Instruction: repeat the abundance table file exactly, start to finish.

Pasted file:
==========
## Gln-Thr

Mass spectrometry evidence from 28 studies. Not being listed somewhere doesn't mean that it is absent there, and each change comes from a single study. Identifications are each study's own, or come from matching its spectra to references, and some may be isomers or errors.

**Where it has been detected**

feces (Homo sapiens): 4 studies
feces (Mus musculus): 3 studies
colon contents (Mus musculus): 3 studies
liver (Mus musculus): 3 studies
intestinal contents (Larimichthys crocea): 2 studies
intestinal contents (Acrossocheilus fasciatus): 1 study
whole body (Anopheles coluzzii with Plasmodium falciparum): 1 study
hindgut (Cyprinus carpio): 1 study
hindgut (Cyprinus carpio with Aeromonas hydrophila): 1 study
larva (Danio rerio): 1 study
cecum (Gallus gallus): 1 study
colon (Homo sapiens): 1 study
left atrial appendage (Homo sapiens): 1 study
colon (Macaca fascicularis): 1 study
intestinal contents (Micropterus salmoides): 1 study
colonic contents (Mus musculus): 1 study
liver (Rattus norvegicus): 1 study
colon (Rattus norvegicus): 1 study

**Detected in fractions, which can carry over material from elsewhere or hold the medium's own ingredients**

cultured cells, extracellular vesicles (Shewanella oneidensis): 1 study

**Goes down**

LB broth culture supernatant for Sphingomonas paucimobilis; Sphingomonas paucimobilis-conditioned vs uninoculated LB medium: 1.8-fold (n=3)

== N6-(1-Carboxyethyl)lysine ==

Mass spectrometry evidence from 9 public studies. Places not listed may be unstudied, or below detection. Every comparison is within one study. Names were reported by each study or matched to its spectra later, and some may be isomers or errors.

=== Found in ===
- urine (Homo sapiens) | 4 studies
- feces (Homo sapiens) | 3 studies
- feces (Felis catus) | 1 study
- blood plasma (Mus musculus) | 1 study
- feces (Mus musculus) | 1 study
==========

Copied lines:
## Gln-Thr

Mass spectrometry evidence from 28 studies. Not being listed somewhere doesn't mean that it is absent there, and each change comes from a single study. Identifications are each study's own, or come from matching its spectra to references, and some may be isomers or errors.

**Where it has been detected**

feces (Homo sapiens): 4 studies
feces (Mus musculus): 3 studies
colon contents (Mus musculus): 3 studies
liver (Mus musculus): 3 studies
intestinal contents (Larimichthys crocea): 2 studies
intestinal contents (Acrossocheilus fasciatus): 1 study
whole body (Anopheles coluzzii with Plasmodium falciparum): 1 study
hindgut (Cyprinus carpio): 1 study
hindgut (Cyprinus carpio with Aeromonas hydrophila): 1 study
larva (Danio rerio): 1 study
cecum (Gallus gallus): 1 study
colon (Homo sapiens): 1 study
left atrial appendage (Homo sapiens): 1 study
colon (Macaca fascicularis): 1 study
intestinal contents (Micropterus salmoides): 1 study
colonic contents (Mus musculus): 1 study
liver (Rattus norvegicus): 1 study
colon (Rattus norvegicus): 1 study

**Detected in fractions, which can carry over material from elsewhere or hold the medium's own ingredients**

cultured cells, extracellular vesicles (Shewanella oneidensis): 1 study

**Goes down**

LB broth culture supernatant for Sphingomonas paucimobilis; Sphingomonas paucimobilis-conditioned vs uninoculated LB medium: 1.8-fold (n=3)

== N6-(1-Carboxyethyl)lysine ==

Mass spectrometry evidence from 9 public studies. Places not listed may be unstudied, or below detection. Every comparison is within one study. Names were reported by each study or matched to its spectra later, and some may be isomers or errors.

=== Found in ===
- urine (Homo sapiens) | 4 studies
- feces (Homo sapiens) | 3 studies
- feces (Felis catus) | 1 study
- blood plasma (Mus musculus) | 1 study
- feces (Mus musculus) | 1 study